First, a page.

April 1st, a day for more than just pinning paper fish on the backs of unsuspecting friends (no, really, this is the custom here). This year, April 1st brought the second annual Festival du Chocolat in Versoix, as well as the 180th anniversary of the Favarger chocolate factory. It was my duty and privilege as a chocoholic...I mean, connoisseur to lead a trip up there and check it out. Also, a very good warm up for the Salon du Chocolat in Paris to be held this fall.

Our small group met at the train station bright eyed and bushy tailed at 9.50. Ok, maybe not so bright eyed...most of us had been out late the night before and anything before noon on a Saturday is pushing it. But there was chocolate to be had. So we hopped the train and a scant 20 minutes later arrived in Versoix, a beautiful lakeside town. Made all the more beautiful by the jam packed tent. We planned to arrive early because there had been rumors about chocolate samples running out mid-day last year and we had a private tour scheduled at the Favarger factory around 13.30.

As our group of 15 slowly ate our way through the tent we had to pause more than once at some of the miraculous things offered. (Sadly, I remembered my camera that day...just not the memory card. D'oh. Remember, it was before noon on a Saturday. My friend Jackie was kind enough to send the images you see here) One of the first sights to greet our eyes was a chocolatier hand stirring a bunch of chocolate covered honey roasted almonds. When I say hand stirring I mean, literally his bare, rather furry, arm was elbow deep in the mini cement mixer looking thing and completely covered in chocolate. And yet, my first thought was not, 'How unhygenic' but rather ' I wonder if he'd mind if I licked his arm?' Now, don't tell me you wouldn't all have had this thought as well! I didn't attack him and he kindly offered up still warm almonds covered in manna for us. Mmmm, manna.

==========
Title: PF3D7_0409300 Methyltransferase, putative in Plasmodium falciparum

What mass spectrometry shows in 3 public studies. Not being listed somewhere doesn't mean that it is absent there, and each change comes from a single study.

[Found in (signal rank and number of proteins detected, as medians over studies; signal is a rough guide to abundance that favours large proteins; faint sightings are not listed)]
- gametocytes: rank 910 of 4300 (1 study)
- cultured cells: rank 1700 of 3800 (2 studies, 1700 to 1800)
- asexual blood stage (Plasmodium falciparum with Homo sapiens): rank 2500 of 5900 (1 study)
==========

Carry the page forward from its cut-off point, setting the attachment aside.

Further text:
In the next corner we had to prod our way to the front of the crowd hemming in the chocolate fountain. No, you read right. CHOCOLATE FOUNTAIN, surrounded by fruit. What a beautiful mess we all were, and how I wish I hadn't forgotten my camera! On offer were also, chocolate mustards, absinthe white chocolate truffles, moelleux, chocolate spreads for tartine...too many things to recount. My favorite Genevois chocolatier was there, Phillipe Pascoet , and I found some new ones to love and explore,of which there will be further right ups later, you can be sure.

Our group of 15 headed over to Migros and picked up a quick lunch to enjoy at the lake shore (despite the rain) before zipping over to the factory for our tour. We were able to follow our noses to the quaint chateau like factory....with the huuuuge lines snaking around it! We ducked in the back, donned our protective booties and were off. Unlike the factory tours in the US, we were able to wander among the machinery rather than behind plexiglass walls. We sampled as we learned, the best way to do it, and before we knew it our chocolate festival had drawn to an end. So, with full bellies we each bought a small dixie cup of fruit and chocolate fondue to enjoy on the train ride back and began dreaming of the penultimate festival this fall.